I found a small dairy outfit that sells me raw milk, and I've been making butter and cheese. Another woman is selling me her surplus eggs. I recently bought a grain mill attachment for my Champion juicer, and have been making bread with fresh-ground Montana Prairie Gold wheat. It's wonderful, not heavy at all.

Little Bit, it's good to have you back. See ya, Cathy

-- Cathy in NY (, June 23, 2001.

Nope, I haven't reached all of my goals. I seriously doubt that I will EVER reach all of my homesteading goals, but I am much further along than last year.

My garden has been doing great. Some of you might recall that because of all of these grasshoppers here I built a screenhouse for my garden. I have learned a few things about per usual.

First of all the fifty percent shade cloth has not harmed the plants at all. When i discussed it with a few different nursey folks, they though I might get spindly plants, but due to the texas sun, I have no leggy plants at all. I also have always planted things really close to shade out weeds and keep the moisture in the soil. Since I mulched heavily with the peanut hulls for two seasons, and with pine needles, straw, hay, horse manure, goat manure and shredded oak leaves etal for two years previous, the soil is GREAT. My plants are gigantic...this is causing a bit of trouble because of my close planting. I have lost some tomatos and squash to mushiness for lack of a better term. It really didn't seem like blossom end rot, but like there wasn't enough air circulation around the fruits.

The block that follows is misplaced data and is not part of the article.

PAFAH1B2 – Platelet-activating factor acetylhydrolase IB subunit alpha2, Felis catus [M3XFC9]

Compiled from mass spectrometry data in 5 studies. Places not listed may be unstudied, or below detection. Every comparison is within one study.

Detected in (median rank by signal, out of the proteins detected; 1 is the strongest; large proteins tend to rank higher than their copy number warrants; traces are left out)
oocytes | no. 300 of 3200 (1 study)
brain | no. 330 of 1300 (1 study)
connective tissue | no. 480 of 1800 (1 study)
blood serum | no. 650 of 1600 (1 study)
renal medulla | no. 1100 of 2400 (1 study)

The other problem I encountered early on was a load of fungus gnats, but Melina B clued me into Neem oil to treat that, and it worked fabulously!

Overall I would say that the screenhouse has been a lifesaver for my garden. It was expensive, but it is worth it. I planted everything heirloom variety only and have a bunch of bean seeds already. I messed up on the cilantro and lost them, but I might get some volunteers next year.